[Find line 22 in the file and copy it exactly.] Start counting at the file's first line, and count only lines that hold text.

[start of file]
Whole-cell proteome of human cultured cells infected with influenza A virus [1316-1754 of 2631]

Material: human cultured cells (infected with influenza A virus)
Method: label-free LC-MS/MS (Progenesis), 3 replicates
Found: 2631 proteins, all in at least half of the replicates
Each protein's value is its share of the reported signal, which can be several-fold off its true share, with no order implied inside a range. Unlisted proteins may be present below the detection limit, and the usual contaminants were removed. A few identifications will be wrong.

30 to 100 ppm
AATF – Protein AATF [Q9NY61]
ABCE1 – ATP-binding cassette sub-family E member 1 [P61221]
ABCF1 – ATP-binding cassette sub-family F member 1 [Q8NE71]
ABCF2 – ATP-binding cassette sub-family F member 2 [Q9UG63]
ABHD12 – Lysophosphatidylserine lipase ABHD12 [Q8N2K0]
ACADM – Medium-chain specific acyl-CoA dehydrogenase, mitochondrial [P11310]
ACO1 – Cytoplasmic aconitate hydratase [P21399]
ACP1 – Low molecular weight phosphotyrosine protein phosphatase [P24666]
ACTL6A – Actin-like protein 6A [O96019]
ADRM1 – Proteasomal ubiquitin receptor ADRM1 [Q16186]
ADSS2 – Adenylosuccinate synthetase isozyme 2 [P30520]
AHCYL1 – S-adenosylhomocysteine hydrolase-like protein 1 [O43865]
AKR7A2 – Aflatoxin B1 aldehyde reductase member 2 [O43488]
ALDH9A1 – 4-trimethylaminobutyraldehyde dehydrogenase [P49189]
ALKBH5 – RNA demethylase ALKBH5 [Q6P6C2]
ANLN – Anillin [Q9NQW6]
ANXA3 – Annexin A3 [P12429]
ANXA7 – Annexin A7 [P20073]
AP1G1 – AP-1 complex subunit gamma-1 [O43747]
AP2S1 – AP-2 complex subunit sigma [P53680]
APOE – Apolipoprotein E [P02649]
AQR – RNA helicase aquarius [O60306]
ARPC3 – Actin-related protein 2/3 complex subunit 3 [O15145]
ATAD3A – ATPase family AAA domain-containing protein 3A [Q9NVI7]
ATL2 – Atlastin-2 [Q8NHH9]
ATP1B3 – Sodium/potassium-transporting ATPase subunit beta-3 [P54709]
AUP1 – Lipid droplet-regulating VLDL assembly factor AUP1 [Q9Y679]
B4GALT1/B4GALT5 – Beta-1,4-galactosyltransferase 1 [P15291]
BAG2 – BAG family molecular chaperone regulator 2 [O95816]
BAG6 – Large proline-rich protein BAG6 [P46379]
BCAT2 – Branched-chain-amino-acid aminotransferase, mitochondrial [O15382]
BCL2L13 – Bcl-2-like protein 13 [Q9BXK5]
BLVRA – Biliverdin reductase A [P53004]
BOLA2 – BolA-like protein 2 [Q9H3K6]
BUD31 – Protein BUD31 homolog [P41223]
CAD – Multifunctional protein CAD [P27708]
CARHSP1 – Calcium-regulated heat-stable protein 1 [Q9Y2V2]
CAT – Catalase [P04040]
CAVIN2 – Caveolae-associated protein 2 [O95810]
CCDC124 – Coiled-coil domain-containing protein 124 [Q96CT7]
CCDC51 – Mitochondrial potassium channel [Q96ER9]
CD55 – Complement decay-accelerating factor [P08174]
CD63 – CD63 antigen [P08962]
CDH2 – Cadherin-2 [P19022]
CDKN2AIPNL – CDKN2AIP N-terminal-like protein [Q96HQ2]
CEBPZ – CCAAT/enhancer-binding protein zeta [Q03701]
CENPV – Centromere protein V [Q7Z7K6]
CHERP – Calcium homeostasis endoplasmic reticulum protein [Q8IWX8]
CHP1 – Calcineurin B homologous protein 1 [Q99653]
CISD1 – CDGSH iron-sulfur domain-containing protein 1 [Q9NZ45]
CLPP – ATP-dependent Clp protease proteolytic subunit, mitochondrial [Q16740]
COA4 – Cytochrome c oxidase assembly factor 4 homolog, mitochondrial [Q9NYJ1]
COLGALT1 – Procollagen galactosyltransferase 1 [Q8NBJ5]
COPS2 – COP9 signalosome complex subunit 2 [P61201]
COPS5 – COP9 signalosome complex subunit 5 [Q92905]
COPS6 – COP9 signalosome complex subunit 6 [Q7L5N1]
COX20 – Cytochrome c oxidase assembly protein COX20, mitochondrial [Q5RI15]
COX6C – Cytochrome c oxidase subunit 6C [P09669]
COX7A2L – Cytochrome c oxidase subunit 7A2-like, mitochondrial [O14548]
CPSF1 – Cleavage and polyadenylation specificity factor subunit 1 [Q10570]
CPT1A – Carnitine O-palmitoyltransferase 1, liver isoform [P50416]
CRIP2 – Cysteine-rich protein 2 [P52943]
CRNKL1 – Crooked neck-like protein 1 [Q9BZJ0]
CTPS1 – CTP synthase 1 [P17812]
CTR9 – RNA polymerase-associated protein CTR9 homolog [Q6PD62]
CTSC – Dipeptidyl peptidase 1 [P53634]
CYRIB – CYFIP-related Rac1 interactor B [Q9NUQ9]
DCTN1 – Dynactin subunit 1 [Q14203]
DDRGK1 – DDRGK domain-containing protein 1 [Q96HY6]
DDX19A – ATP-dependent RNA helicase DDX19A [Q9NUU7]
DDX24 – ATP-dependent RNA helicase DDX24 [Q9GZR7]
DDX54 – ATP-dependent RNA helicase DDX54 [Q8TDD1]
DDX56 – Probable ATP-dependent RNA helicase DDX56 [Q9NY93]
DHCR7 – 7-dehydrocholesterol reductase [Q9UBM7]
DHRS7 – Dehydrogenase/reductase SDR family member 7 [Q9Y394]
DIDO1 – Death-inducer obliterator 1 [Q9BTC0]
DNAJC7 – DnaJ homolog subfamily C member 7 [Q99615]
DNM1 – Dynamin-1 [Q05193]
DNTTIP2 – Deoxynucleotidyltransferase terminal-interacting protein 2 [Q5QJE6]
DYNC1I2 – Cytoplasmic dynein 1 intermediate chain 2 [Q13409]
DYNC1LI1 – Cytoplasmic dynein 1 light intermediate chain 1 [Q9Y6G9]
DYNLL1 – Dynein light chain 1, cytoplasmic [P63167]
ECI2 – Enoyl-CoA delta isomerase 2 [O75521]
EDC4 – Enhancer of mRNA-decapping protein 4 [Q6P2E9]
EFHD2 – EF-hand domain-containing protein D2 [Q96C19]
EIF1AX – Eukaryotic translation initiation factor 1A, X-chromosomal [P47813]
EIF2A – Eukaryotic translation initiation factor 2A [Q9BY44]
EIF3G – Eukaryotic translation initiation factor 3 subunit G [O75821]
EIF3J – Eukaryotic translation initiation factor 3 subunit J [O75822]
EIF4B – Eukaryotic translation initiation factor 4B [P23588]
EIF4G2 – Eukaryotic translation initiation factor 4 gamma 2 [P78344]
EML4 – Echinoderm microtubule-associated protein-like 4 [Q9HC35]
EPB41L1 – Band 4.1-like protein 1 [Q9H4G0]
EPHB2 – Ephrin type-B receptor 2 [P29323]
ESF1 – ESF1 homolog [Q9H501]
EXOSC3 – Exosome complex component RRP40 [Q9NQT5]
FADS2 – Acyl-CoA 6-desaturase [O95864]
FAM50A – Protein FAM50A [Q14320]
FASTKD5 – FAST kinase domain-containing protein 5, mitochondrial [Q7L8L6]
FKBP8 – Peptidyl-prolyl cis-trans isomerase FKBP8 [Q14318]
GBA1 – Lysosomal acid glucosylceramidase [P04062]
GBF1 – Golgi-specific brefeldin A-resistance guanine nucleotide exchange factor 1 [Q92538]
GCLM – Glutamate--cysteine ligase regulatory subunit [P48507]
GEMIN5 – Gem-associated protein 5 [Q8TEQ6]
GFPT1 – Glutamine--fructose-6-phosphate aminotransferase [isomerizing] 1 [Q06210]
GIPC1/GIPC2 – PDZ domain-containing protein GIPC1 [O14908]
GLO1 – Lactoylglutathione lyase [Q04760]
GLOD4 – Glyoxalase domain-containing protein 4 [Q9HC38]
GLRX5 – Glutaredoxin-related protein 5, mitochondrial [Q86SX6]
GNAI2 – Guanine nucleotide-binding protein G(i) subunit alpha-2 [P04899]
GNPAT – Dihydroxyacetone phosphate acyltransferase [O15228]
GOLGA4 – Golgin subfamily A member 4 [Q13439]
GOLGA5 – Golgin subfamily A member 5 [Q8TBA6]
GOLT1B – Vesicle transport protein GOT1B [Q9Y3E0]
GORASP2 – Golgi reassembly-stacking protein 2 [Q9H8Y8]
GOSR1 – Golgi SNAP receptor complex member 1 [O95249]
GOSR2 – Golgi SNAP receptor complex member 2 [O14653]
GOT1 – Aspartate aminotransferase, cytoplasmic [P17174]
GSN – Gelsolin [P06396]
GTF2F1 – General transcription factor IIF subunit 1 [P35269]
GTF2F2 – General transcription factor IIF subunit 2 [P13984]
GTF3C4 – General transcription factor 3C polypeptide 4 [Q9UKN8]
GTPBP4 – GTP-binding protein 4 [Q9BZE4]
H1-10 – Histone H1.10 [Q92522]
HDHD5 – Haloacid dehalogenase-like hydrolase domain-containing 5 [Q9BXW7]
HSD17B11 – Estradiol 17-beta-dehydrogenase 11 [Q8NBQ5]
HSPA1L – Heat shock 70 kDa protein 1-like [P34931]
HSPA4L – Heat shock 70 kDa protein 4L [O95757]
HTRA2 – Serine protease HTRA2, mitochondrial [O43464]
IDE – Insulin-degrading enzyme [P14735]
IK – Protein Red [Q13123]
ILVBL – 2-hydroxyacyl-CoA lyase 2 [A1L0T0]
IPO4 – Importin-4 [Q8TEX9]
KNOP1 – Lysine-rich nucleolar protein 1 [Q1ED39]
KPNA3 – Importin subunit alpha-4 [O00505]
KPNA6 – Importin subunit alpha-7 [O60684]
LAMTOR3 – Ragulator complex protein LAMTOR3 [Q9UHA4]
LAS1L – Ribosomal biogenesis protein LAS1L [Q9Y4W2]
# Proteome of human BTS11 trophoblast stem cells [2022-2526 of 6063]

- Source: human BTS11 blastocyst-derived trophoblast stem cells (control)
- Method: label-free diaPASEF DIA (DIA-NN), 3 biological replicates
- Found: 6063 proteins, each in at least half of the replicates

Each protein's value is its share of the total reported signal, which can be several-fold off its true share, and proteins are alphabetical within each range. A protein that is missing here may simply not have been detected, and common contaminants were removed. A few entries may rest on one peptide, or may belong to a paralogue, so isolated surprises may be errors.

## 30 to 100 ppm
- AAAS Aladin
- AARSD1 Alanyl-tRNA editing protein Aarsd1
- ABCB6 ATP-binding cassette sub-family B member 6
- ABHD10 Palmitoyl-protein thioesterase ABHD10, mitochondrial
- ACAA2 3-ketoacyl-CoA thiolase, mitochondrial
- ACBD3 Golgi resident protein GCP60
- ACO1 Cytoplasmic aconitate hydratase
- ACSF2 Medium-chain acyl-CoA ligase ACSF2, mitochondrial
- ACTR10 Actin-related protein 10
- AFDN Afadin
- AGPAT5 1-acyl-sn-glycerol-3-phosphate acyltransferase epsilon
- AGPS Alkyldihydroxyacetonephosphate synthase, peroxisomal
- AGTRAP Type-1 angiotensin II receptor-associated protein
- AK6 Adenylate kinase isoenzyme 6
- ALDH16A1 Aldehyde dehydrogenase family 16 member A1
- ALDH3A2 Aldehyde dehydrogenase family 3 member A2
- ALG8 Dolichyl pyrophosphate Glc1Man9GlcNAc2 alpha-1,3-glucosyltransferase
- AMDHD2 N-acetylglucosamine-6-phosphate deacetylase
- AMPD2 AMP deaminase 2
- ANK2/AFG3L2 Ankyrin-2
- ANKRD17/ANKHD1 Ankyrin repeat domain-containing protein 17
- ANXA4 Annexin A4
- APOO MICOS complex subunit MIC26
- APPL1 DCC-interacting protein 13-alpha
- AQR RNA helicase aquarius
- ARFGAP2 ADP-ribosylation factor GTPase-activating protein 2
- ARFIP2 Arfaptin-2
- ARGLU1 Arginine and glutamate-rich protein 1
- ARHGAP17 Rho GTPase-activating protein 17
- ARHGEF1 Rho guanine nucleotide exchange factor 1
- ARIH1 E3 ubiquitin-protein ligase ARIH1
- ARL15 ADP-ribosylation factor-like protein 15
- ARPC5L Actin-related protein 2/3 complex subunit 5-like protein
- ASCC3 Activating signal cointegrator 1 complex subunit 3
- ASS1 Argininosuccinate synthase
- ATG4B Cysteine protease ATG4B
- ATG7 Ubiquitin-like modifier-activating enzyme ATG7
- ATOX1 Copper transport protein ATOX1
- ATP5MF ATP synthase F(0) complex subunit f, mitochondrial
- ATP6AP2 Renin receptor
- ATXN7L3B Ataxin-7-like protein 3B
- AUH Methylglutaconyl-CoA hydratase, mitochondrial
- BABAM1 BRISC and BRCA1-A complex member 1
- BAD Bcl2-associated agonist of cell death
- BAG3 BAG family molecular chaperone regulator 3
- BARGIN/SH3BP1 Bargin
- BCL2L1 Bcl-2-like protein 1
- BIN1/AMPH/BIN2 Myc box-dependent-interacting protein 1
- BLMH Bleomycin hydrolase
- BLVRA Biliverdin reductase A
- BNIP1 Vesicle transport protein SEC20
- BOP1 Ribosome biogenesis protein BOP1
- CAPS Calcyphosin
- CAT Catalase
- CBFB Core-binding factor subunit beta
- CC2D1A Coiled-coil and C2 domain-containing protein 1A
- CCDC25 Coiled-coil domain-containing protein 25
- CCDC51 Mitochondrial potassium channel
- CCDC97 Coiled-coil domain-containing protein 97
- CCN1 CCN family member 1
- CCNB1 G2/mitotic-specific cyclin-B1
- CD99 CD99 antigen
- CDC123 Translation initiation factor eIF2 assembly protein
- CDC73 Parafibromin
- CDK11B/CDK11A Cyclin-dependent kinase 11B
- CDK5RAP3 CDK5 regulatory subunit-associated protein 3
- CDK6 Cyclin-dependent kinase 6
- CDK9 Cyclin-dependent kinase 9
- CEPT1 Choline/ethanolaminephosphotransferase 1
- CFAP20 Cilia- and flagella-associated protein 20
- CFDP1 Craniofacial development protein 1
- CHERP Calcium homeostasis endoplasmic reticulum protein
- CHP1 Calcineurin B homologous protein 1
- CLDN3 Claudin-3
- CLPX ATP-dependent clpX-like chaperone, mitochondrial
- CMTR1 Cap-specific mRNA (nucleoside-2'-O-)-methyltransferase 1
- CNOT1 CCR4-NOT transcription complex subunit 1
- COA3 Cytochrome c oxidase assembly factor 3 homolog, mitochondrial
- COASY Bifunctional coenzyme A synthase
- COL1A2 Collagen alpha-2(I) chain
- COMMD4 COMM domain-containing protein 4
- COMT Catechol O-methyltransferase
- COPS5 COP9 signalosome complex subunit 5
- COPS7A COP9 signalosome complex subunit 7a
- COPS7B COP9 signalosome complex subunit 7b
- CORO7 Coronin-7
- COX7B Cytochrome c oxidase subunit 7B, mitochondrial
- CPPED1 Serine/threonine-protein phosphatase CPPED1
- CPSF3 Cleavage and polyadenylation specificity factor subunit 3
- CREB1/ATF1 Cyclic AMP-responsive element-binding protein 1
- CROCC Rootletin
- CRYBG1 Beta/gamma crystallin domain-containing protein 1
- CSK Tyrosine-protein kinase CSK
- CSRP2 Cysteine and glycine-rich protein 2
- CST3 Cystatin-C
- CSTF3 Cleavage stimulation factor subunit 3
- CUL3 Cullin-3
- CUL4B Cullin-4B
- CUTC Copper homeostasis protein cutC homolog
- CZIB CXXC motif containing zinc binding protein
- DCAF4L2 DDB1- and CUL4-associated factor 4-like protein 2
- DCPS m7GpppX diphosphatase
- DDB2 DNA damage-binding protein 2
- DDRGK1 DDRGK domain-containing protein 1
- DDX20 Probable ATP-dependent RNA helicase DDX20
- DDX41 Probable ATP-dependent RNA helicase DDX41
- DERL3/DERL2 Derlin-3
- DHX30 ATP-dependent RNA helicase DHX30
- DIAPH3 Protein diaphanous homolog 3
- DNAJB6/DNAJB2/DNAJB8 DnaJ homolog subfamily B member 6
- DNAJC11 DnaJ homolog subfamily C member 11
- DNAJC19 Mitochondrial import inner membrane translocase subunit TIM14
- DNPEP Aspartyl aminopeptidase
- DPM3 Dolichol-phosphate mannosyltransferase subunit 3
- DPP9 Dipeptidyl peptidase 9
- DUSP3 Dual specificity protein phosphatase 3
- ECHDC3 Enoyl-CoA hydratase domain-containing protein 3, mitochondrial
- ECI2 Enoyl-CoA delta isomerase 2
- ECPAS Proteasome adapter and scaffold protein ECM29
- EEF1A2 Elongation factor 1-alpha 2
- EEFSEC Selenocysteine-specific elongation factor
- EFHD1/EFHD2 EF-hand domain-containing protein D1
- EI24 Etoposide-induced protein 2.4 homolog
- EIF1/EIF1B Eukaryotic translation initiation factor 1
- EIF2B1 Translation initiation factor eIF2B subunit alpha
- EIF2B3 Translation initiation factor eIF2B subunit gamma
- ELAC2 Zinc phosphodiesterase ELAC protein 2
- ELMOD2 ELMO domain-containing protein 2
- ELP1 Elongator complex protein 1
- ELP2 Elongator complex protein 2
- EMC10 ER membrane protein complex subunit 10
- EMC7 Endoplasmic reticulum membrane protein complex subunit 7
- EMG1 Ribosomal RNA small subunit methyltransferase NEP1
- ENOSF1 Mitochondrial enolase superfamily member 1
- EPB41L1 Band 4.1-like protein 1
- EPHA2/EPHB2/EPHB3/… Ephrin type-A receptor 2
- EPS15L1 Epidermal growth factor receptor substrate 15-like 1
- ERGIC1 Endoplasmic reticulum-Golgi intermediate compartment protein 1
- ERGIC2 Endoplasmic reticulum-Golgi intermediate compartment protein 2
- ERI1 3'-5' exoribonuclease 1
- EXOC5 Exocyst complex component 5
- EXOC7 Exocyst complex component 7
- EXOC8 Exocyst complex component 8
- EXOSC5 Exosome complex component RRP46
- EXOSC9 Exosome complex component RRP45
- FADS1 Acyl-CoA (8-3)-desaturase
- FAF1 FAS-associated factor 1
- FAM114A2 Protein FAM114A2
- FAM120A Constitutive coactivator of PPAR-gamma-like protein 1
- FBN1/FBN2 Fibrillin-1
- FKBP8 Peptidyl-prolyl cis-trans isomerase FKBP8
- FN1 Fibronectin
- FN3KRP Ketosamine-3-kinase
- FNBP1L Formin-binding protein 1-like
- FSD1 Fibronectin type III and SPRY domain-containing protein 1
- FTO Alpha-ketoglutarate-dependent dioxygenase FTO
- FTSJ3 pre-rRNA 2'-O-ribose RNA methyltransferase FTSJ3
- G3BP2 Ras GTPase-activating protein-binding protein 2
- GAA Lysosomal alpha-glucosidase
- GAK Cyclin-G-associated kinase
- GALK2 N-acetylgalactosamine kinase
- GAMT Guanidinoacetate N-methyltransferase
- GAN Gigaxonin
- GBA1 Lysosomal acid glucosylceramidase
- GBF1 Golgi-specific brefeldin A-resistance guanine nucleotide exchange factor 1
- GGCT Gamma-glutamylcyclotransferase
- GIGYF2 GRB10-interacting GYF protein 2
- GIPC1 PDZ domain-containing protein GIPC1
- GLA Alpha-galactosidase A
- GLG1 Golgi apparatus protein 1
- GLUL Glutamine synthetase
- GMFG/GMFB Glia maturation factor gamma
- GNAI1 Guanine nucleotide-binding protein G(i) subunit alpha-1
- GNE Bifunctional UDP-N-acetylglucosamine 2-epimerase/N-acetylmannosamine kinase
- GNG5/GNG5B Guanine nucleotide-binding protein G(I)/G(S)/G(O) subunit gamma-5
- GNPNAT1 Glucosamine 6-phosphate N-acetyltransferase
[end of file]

ANLN – Anillin [Q9NQW6]